Ozzmosis is the seventh solo studio album by Ozzy. Recorded in Paris and New York with producer Michael Beinhorn, it was released on October 24, 1995 by Epic Records. “Perry Mason”, “See You on the Other Side” and “I Just Want You” were all released as singles. After the release of No More Tears in ’91, Ozzy announced that he would retire from music. However, after a brief hiatus he returned with Ozzmosis, which featured long-time guitarist Zakk Wylde as well as former Black Sabbath bassist Geezer Butler, Journey drummer Deen Castronovo and YES keyboardist Rick Wakeman. Who knows maybe ol’ Ozzy got bored sitting around and watching all of those the World War II documentaries on the History Channel for hours on end and soon realized that being stuck at home was far less fun than being on the road and playing for adoring audiences. All I know is that fans were glad he was finally back on the case again!

“Perry Mason”, was one of three singles released off of Ozzmosis, Ozzy’s the seventh solo album from October ’95. Once again all guitars on the album were performed by Zakk Wylde, however Steve Vai was originally slated to be the guitarist on the album after writing a number of songs with Ozzy in 1994 (of which only the track “My Little Man” remained). Vai reportedly left the project due to a “falling out” with Ozzy, although this has been disputed by Zakk Wylde who claims they are still friends. (I personally asked Steve about this when I met him 2 years ago on a Monsters of Rock Cruise, and he denied any so-called falling out! And it’s funny because on that same cruise I met Gus G. and he had hinted that Ozzy may eventually work with Zakk again. And well in case you hadn’t heard he is in fact back in Ozzy’s band at least for his current tour. Hopefully they will write and record together again as well.)

“I Just Want You” was the third and final single released off Ozzmosis. So there’s a line in there that people have been speculating about or trying to figure out for years where Ozzy sings, “I think I’ll buy myself some plastic water, I guess I should have married Lennon’s daughter”… of course referring to his musical idol and inspiration John Lennon, who in fact never had a daughter! Seriously, there are blogs with crazy conspiracy theories about this stuff! I think everyone is overthinking it’s meaning and maybe it was just meant metaphorically or he only used it because it rhymed. Who knows? I guess ya gotta ask Ozzy himself so, good luck with that! Yo gotta get past who he actually married first, SHARON!!!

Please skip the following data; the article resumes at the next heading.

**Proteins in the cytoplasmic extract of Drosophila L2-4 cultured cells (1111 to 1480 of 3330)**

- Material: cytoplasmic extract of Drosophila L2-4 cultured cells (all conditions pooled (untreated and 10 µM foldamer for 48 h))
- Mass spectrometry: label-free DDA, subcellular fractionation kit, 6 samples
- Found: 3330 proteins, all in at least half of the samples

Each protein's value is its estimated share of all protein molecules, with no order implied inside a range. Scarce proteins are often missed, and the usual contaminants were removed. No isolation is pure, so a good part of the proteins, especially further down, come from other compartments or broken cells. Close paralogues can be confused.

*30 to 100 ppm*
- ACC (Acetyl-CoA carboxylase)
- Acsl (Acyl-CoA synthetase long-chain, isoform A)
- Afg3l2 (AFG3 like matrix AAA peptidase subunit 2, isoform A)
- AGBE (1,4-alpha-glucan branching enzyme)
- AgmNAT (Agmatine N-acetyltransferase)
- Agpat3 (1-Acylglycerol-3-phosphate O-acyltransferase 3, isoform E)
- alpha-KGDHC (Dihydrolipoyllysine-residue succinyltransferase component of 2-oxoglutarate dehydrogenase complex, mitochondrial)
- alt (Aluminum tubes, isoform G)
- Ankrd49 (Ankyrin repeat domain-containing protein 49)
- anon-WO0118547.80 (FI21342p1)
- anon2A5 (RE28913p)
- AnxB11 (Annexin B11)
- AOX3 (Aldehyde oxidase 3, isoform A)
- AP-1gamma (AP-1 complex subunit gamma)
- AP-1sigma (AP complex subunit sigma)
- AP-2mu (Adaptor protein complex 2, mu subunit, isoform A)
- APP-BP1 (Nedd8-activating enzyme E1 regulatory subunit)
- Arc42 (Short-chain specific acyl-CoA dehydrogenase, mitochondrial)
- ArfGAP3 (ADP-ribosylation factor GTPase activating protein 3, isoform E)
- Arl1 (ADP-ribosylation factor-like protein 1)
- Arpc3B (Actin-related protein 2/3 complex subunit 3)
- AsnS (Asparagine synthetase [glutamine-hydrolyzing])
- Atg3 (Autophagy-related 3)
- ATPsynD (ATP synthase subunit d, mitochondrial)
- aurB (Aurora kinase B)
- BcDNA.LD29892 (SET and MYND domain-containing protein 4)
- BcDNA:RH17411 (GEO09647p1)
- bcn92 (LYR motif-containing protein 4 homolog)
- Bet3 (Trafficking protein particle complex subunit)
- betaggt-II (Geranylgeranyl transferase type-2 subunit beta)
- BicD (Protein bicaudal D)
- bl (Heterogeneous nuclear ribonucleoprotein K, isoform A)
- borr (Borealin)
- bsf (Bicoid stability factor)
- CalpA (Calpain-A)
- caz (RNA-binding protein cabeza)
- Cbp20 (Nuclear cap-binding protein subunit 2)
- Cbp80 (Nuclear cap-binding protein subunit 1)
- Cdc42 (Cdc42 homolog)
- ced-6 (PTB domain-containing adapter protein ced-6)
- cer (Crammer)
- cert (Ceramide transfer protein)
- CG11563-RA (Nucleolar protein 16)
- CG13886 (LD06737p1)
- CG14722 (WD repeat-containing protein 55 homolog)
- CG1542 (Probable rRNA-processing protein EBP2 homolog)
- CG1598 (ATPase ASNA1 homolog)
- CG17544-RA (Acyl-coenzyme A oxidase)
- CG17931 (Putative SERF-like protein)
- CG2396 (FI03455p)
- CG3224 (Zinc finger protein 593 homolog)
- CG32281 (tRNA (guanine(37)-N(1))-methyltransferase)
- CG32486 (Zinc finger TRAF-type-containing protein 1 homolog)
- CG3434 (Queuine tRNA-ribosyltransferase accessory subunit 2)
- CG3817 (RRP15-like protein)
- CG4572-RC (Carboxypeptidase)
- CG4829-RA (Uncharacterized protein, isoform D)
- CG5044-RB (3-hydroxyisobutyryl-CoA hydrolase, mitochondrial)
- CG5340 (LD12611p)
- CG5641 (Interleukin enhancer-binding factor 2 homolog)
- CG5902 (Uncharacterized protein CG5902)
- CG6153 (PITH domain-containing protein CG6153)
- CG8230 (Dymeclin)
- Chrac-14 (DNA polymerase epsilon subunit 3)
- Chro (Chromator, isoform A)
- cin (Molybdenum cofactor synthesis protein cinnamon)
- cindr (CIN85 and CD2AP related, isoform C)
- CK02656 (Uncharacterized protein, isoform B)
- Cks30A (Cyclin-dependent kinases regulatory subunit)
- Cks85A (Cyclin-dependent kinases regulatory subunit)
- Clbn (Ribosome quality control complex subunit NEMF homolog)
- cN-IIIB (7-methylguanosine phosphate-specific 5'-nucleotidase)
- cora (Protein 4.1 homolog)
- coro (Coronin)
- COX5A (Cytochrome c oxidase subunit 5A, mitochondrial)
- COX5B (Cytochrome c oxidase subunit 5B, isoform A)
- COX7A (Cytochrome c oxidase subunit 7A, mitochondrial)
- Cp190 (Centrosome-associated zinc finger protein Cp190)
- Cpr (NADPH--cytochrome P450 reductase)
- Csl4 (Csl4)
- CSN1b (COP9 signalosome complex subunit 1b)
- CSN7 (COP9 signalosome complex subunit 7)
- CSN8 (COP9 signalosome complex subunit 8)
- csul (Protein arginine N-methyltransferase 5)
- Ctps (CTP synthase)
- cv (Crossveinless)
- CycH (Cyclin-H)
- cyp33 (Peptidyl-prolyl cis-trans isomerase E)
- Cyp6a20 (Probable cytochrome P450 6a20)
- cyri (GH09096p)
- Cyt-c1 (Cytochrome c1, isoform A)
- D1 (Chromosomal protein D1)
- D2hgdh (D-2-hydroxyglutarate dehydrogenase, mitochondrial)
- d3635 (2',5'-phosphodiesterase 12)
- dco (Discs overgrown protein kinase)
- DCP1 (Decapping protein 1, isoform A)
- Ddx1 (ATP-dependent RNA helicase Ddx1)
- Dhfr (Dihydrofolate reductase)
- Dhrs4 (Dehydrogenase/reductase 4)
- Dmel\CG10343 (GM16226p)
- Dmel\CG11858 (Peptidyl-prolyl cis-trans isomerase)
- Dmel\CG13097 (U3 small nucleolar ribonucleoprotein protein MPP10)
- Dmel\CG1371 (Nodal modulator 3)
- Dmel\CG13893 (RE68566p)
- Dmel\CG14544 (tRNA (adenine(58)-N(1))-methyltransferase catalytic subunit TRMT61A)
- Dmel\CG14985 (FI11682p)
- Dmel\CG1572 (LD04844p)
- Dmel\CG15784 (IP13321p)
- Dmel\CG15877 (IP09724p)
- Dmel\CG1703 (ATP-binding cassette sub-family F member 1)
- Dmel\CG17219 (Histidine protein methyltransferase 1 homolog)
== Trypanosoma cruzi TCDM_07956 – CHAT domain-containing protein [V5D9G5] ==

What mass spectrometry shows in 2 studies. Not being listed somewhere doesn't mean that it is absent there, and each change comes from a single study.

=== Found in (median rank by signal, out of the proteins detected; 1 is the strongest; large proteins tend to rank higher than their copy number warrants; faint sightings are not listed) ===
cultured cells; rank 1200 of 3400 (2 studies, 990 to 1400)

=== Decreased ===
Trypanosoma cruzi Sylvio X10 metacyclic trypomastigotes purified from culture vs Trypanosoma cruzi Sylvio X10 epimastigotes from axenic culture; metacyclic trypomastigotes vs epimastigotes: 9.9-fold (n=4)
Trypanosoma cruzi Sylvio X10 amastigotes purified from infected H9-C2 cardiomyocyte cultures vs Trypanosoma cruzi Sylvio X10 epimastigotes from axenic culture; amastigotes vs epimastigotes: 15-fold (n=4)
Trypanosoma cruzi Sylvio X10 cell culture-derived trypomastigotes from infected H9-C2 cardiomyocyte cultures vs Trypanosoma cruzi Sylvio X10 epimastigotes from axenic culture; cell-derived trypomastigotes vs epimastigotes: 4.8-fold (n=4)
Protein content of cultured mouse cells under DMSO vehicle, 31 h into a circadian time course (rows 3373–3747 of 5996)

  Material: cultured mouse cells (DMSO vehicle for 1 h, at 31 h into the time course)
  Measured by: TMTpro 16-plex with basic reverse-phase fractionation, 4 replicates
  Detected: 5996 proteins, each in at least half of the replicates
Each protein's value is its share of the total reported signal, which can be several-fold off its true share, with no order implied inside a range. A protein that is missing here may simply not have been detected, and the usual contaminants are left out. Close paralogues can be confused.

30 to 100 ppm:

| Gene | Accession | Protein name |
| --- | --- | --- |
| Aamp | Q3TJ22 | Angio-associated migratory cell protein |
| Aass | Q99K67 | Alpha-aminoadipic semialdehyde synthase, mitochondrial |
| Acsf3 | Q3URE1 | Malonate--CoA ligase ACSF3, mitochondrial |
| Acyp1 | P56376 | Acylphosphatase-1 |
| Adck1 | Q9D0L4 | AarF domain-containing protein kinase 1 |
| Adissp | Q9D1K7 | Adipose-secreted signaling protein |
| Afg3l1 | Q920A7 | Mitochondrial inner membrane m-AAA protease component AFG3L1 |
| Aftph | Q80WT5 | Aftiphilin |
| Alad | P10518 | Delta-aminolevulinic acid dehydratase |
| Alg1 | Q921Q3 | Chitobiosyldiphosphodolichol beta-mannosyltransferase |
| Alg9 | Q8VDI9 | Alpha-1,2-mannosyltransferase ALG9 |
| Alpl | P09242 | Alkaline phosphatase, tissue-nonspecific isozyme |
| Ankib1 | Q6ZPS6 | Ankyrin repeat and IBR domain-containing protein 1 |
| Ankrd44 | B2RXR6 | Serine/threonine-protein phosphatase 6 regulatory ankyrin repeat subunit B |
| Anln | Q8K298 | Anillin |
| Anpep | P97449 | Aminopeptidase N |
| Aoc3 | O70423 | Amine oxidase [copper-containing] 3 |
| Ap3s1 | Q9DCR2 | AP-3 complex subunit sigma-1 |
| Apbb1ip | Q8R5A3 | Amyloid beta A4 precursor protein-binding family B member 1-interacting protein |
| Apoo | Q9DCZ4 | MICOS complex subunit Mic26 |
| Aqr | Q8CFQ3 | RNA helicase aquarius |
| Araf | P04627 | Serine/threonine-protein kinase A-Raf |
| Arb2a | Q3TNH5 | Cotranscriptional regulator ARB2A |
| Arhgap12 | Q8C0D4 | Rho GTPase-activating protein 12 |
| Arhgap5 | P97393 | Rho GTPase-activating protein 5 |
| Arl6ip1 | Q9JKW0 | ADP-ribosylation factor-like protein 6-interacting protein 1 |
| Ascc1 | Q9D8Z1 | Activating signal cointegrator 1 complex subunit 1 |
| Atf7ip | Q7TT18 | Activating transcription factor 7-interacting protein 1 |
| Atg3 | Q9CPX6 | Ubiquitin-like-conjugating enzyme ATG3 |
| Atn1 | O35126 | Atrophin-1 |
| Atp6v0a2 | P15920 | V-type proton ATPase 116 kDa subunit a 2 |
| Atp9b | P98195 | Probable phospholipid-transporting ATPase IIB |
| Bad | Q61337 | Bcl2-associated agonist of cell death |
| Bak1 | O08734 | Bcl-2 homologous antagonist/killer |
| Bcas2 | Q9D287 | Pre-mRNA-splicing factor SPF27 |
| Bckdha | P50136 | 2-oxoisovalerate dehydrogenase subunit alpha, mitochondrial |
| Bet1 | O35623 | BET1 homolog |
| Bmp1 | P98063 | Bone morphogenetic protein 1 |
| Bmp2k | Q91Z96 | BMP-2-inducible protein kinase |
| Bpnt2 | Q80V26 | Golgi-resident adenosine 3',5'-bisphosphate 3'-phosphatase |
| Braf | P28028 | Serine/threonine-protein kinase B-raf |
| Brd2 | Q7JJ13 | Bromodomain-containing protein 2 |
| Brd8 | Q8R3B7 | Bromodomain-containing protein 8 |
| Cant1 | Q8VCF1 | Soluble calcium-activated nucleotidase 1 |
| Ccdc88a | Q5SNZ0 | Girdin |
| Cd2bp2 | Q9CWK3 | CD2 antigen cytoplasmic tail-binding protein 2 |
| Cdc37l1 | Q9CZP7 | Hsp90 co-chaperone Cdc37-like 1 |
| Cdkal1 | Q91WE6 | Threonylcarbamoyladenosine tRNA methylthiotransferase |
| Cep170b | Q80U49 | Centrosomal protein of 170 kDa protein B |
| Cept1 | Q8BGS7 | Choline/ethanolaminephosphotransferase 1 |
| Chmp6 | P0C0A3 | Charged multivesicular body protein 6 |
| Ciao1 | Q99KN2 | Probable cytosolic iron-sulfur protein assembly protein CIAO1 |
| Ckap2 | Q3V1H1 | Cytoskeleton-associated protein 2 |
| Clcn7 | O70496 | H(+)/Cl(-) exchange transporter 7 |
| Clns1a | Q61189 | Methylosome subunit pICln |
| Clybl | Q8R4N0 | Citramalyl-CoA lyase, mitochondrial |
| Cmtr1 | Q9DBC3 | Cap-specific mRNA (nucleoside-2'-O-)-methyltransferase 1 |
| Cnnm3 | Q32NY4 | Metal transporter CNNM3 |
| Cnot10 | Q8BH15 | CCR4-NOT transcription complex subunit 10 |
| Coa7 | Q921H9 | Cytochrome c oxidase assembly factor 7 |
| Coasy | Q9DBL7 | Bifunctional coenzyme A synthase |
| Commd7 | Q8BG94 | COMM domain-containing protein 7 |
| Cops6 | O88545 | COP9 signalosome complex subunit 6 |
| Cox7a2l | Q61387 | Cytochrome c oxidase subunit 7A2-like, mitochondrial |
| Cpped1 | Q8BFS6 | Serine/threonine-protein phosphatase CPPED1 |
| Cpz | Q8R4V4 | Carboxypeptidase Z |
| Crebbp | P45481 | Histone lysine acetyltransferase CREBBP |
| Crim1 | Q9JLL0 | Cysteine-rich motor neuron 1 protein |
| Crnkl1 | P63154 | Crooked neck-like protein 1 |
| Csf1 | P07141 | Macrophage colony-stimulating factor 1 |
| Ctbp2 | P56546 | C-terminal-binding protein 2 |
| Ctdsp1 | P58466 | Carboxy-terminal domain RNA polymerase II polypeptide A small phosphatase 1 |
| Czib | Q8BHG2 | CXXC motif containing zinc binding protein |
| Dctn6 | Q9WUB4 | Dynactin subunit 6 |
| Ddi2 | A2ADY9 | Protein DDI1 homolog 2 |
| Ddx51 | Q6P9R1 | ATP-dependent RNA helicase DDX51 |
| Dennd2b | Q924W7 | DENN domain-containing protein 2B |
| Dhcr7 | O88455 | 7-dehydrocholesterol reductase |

Ozzmosis was one of many Ozzy albums remastered and reissued in 2002. The reissue featured bonus tracks “Whole World’s Fallin’ Down” and “Aimee”, originally released as B-sides to “Perry Mason” and “See You on the Other Side”, respectively. The album has been certified double platinum by the Recording Industry Association of America and has sold over 3 million copies.


Released on 16 October 2001, Down to Earth is the eighth studio album by Ozzy Osbourne. It is the only Ozzy studio album to feature bassist Robert Trujillo (Suicidal Tendencies, Infectious Grooves) who left to join Metallica in 2003. And prior to joining Ozzy’s band he was a member of Zakk Wylde’s Black Label Society. This was also the first Ozzy album to feature drummer Mike Bordin, of Faith No More. And though he plays on the album, long-time guitarist Zakk Wylde did not contribute as a songwriter for the first time since joining Ozzy’s band in 1988 and this was due to many of the songs being written before Wylde rejoined the band. Zakk was actually out of the band from about 1995 until his return in 2001. He had left to form and focus on his band Black Label Society during that hiatus. Ozzy’s previous guitarist Joe Holmes was involved in the writing process as well as outside songwriters.

“Gets Me Through” is the first track from the Down to Earth album in which Ozzy thanks his fans and attempts to set the record straight that his stage persona is precisely that and nothing more, stating, “I’m not the Anti-Christ or the Iron Man”. In the first draft of the music video, pictures of flames, and destruction were featured but due to the events of 9/11, MTV said that they would not air it, so in return Ozzy sent back a cut version instead.

“Dreamer” is the third track from Down to Earth. The song describes the Ozzy’s vision of a better world for his children, where they are happy and safe. The song itself is thematically and musically similar to Lennon’s “Imagine”. In the liner notes to Ozzy’s Prince of Darkness box set, he refers to this song as his “Imagine”. Ozzy has named John Lennon many times as his hero. Rob Zombie directed the original video. He toured with Ozzy that year on the “Merry Mayhem” tour. A second video was also produced, featuring highlights from “The Osbournes” TV show. The Japanese and European press of the single also include a slightly different version of the song Dreamer, dubbed on the single “Dreamer (acoustic)”, and a previously unreleased song titled “Black Skies”.


Angry Machines is the seventh studio album by Dio. It was released first in Japan on October 4, 1996 by Mercury Music Entertainment with 11 tracks and in the USA on October 15, 1996 on Mayhem Records but with only 10 tracks. The Japan only bonus track was titled “God Hates Heavy Metal.”